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Serving: IA
Aerial view of native prairie plantings within crop fields Omar de Kok-Mercado
SAVE SOIL AND WATER: Prairie strips are a farmland conservation practice that uses strategically placed native prairie plantings in crop fields.

Prairie strips — small footprint, big impact

Iowa Learning Farms’ virtual field day July 9 will explore the benefits provided by prairie strips.

Would prairie strips — a unique conservation practice to help improve water quality — work on your farm? You will have an opportunity to tune in and find out at 1 p.m. July 9.

Iowa Learning Farms, in partnership with the Iowa Nutrient Research Center and the Conservation Learning Group, is hosting a free virtual prairie strips field day.

“Join us as we explore the multitude of benefits prairie strips can offer with Tim Youngquist, ISU Prairie STRIPS farmer liaison, and Gary Guthrie, Story County landowner with prairie strips,” says Liz Ripley, conservation and cover crop outreach specialist with ILF. “We are excited to offer this opportunity that will include video footage from the field, as well as the opportunity to ask questions live.” 

Prairie strips are a farmland conservation practice that uses strategically placed native prairie plantings in crop fields. The practice has been tested by the Science-based Trials of Row crops Integrated with Prairie Strips (STRIPS) team since 2007 on experimental plots at the Neal Smith National Wildlife Refuge and increasingly on commercial farms across Iowa.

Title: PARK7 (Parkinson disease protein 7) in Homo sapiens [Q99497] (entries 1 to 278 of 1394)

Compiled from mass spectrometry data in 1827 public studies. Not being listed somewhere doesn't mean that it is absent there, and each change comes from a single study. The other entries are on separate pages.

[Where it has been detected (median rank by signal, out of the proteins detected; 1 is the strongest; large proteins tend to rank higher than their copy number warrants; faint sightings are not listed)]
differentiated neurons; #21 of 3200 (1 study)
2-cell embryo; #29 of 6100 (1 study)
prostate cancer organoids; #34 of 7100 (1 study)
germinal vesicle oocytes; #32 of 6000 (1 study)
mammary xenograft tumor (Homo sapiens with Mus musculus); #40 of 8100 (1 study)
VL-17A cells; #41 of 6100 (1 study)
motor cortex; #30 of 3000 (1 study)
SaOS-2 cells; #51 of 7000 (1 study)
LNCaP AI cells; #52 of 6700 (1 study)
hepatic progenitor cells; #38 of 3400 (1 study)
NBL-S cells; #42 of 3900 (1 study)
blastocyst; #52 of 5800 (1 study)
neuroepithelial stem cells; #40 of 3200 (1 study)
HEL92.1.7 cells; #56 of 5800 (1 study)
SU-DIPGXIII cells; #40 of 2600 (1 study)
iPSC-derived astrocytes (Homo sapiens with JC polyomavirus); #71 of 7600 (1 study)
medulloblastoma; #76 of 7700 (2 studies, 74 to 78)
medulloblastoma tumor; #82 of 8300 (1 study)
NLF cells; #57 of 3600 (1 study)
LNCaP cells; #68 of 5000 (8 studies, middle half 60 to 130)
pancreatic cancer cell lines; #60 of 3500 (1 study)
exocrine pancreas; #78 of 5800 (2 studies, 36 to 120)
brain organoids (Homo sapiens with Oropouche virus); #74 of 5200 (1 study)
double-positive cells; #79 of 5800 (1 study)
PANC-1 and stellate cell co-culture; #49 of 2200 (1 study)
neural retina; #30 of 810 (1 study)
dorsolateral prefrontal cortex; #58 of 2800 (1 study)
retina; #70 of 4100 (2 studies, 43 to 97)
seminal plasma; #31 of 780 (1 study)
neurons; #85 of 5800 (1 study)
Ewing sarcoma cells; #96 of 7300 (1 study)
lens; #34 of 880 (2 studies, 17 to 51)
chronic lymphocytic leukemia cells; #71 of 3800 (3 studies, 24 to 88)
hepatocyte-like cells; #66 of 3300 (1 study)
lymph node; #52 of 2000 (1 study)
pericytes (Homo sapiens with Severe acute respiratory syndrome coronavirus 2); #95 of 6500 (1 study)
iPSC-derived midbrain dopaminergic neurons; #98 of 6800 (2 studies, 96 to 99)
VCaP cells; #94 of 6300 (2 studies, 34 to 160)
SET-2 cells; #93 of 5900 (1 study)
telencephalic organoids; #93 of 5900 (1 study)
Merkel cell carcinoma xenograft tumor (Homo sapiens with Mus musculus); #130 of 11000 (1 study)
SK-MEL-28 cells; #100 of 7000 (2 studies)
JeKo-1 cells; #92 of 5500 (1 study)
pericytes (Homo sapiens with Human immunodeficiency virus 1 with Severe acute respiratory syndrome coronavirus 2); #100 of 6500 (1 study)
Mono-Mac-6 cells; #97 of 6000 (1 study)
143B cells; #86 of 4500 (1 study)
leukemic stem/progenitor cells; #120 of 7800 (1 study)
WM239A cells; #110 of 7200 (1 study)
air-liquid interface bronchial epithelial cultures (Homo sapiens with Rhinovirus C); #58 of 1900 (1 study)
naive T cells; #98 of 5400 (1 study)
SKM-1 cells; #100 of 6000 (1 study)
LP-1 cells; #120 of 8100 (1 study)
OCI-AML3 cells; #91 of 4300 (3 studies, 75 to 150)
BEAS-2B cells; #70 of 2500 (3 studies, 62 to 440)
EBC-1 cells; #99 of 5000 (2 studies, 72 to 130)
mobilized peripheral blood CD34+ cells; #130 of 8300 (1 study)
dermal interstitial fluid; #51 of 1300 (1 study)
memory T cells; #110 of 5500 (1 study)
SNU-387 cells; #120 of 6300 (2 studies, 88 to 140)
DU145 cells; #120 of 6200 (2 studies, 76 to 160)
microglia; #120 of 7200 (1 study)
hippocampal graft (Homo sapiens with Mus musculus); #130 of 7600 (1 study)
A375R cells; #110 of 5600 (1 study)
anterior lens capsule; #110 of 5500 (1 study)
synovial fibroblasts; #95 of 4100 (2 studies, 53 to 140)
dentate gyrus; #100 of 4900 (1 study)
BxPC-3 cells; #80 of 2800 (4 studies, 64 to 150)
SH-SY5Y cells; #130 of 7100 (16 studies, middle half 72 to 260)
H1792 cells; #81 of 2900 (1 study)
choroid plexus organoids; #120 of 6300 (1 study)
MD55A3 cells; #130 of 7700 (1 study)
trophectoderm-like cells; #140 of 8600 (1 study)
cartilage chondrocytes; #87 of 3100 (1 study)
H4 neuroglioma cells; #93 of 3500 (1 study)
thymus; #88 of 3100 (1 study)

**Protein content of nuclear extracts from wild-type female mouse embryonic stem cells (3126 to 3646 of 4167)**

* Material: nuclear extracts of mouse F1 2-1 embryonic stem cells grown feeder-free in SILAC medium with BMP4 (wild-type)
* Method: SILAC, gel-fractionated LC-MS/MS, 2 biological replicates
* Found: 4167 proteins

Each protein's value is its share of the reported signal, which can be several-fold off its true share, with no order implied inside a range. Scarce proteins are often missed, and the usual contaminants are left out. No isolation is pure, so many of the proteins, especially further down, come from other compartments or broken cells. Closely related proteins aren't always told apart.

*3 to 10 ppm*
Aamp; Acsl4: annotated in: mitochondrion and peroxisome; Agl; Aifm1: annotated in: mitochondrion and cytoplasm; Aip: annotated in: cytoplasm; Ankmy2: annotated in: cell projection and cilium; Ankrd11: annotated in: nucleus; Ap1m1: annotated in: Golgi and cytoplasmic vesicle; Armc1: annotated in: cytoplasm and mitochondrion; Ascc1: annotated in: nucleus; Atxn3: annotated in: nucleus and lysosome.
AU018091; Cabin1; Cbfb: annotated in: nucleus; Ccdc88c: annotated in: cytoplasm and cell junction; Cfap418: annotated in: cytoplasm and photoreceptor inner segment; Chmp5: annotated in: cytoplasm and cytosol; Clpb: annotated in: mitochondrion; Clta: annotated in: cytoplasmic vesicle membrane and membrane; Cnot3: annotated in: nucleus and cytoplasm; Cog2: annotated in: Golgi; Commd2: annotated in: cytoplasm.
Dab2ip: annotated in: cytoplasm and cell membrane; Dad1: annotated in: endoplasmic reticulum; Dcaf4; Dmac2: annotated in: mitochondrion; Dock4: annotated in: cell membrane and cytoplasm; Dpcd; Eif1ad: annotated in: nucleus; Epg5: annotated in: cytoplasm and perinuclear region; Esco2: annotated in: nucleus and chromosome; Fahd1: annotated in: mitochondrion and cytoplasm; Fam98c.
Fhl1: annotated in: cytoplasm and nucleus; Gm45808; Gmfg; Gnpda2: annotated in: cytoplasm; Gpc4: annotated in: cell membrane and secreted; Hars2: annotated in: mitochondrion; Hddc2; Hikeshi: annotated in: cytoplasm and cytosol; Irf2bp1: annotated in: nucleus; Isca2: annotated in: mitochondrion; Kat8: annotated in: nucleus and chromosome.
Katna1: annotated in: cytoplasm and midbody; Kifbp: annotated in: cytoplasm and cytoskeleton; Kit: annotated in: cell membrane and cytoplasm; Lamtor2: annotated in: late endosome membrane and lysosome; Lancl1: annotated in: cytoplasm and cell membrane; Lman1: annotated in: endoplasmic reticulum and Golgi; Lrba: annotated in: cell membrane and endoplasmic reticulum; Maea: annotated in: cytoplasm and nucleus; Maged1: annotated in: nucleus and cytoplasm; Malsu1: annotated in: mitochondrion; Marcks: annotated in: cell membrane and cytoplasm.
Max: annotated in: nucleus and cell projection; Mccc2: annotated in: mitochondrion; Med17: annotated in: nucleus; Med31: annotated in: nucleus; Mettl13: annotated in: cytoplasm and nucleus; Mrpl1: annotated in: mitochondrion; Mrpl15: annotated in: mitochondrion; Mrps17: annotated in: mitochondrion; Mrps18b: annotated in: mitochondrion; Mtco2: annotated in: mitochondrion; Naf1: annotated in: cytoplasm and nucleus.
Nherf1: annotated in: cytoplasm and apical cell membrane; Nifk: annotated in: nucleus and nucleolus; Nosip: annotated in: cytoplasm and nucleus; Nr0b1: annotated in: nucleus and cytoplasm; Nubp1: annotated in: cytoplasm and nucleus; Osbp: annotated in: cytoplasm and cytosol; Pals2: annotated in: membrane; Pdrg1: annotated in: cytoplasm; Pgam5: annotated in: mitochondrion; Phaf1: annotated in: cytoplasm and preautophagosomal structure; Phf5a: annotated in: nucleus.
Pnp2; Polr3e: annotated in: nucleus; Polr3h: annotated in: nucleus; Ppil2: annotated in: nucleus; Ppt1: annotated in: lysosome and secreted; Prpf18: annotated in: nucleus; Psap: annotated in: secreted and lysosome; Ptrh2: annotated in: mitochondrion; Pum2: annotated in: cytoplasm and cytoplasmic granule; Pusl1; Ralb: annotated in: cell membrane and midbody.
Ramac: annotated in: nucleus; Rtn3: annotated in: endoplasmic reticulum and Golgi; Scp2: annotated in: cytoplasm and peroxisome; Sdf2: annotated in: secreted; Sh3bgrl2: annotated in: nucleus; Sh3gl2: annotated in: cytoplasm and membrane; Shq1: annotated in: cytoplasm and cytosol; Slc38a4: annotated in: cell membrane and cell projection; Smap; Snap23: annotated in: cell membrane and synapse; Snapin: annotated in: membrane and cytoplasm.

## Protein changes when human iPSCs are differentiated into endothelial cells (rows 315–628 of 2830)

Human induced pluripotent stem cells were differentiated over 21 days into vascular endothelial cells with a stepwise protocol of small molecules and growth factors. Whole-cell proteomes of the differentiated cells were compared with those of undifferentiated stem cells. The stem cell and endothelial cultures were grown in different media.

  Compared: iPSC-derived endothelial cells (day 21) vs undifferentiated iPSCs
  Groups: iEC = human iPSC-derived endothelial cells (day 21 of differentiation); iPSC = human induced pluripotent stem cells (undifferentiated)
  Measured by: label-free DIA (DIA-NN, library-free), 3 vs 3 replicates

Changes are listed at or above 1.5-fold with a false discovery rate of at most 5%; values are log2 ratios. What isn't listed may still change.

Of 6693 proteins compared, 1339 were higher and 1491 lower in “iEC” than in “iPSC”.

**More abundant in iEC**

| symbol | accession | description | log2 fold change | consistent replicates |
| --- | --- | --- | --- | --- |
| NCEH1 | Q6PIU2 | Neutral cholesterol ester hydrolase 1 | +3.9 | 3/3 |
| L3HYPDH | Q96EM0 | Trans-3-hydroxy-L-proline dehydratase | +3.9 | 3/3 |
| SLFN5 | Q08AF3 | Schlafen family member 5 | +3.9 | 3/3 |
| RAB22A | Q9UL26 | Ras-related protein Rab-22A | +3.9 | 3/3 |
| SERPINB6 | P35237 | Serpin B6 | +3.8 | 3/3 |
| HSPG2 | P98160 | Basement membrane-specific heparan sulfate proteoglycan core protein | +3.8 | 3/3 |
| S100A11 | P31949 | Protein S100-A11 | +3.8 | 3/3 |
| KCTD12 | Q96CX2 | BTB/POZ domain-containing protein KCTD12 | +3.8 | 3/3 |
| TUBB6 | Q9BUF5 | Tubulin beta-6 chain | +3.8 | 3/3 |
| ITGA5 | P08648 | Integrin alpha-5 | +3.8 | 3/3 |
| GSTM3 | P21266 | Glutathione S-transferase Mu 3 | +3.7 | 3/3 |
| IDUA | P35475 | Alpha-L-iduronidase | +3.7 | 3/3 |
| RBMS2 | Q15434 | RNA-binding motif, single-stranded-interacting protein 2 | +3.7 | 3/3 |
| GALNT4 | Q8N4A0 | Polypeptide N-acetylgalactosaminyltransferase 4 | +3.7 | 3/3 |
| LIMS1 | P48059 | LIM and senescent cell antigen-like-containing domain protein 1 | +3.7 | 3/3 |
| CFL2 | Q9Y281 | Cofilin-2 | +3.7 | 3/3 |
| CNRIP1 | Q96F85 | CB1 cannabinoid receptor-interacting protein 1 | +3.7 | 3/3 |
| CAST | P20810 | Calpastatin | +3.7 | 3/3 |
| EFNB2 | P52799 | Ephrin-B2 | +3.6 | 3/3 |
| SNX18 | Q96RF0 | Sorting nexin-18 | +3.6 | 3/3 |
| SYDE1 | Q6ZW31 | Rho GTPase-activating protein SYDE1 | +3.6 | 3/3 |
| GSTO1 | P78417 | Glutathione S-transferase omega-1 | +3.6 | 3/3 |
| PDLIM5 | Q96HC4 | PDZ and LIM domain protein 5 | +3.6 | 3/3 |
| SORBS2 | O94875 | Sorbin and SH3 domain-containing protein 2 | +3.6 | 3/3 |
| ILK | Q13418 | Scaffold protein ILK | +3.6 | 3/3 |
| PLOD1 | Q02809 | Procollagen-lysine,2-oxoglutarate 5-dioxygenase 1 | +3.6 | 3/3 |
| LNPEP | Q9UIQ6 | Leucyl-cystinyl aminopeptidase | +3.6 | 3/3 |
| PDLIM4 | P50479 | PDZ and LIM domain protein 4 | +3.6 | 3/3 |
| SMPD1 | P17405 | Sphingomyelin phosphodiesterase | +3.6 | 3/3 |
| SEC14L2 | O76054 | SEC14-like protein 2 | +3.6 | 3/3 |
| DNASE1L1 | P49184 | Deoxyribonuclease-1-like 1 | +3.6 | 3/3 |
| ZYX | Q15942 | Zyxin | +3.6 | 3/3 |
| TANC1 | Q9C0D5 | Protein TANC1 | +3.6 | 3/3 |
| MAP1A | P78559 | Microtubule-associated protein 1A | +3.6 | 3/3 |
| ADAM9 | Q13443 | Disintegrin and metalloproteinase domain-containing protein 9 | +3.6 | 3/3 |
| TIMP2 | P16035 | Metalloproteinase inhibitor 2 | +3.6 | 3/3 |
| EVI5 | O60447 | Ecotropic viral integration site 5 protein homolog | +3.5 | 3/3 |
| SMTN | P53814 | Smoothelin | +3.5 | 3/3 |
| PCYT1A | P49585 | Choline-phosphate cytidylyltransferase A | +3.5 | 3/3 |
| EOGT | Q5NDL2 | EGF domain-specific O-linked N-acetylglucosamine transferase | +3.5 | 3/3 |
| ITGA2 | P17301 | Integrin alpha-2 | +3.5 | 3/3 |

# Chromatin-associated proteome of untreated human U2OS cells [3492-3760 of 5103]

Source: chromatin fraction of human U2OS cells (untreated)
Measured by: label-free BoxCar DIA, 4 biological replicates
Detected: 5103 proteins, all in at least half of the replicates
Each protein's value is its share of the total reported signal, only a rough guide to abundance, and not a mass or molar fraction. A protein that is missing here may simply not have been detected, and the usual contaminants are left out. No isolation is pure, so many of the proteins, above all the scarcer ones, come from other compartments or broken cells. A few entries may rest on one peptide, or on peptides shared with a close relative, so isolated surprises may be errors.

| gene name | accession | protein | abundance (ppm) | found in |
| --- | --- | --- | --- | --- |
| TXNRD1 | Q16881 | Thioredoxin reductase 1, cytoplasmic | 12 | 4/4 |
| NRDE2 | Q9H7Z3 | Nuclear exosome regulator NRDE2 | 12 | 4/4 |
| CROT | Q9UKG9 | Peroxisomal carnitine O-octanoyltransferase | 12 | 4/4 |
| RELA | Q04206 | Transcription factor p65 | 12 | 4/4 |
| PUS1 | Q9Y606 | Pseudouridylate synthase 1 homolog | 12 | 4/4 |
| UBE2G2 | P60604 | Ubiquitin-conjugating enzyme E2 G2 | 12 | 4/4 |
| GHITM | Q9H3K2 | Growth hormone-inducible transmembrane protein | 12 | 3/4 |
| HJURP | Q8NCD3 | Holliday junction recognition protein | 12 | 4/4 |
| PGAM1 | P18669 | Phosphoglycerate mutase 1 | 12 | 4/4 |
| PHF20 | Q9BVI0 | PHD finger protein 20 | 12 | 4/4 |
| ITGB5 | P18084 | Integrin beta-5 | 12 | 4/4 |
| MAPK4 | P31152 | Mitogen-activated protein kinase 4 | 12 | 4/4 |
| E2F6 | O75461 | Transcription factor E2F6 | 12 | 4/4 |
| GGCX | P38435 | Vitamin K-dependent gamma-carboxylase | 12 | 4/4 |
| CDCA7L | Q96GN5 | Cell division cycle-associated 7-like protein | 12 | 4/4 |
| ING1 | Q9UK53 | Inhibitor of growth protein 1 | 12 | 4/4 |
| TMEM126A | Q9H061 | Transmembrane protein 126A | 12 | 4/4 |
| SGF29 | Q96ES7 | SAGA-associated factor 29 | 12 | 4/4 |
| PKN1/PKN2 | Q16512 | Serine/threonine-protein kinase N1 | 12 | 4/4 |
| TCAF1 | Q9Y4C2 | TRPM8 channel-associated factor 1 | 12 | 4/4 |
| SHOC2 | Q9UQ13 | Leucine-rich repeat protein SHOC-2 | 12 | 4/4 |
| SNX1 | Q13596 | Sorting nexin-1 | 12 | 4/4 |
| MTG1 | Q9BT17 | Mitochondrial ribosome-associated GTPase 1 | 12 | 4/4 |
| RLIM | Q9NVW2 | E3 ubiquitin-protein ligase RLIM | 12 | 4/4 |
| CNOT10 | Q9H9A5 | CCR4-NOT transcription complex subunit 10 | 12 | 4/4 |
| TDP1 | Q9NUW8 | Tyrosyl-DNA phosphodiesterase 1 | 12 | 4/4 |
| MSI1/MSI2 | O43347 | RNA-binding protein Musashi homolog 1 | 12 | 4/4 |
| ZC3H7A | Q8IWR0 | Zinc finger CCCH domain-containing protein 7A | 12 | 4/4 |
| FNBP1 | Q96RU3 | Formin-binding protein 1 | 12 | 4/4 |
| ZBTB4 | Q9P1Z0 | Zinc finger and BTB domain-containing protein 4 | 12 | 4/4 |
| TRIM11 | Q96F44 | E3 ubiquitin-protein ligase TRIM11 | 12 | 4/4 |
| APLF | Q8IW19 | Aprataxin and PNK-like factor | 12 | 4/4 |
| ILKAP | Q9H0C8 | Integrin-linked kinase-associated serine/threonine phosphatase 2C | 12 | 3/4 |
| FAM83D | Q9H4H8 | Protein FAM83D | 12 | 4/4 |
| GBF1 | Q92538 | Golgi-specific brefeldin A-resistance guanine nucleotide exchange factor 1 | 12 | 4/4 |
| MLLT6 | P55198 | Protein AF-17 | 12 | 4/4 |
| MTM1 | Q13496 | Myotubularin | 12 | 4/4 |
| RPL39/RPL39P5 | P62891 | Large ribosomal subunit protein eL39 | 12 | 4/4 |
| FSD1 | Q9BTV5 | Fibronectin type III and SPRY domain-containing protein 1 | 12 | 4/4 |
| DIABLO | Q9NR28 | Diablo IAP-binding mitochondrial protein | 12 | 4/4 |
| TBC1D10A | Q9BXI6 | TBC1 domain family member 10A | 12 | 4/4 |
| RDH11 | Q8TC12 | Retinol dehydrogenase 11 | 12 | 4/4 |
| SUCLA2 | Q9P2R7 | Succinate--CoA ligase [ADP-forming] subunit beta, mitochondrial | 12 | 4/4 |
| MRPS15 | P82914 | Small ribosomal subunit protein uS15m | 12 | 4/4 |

More farmers use practice 

Results from more than eight years of trials show that converting just 10% of a crop field to prairie strips could result in a reduction of 95% of the sediment, 90% of the phosphorus and 84% of the nitrogen from overland flow of surface water. 

“Prairie strips are a useful conservation tool that farmers and landowners throughout the Midwest are integrating into their farming operations,” Youngquist says. “Prairie keeps soil in place, filters water, offers habitat for many native species of wildlife and pollinators, provides beautiful blooming flowers and more.” 

Make plans to participate in the live field day. Shortly before 1 p.m. July 9, go to ISU’s Zoom page or visit and click “Join Live Virtual Field Day.” Or call 312-626-6799 or 646-876-9923. Meeting ID is 914 1198 4892. 

Field day archived

The field day will be recorded and archived on the ILF website so it can be watched at any time.

A certified crop adviser continuing education unit has been applied for, for people able to participate in the live webinar. Information on how to apply to receive credit (if approved) will be provided at the end of the live field day.  

Source: ILF, which is solely responsible for the information provided and is wholly owned by the source. Informa Business Media and all its subsidiaries are not responsible for any of the content contained in this information asset. 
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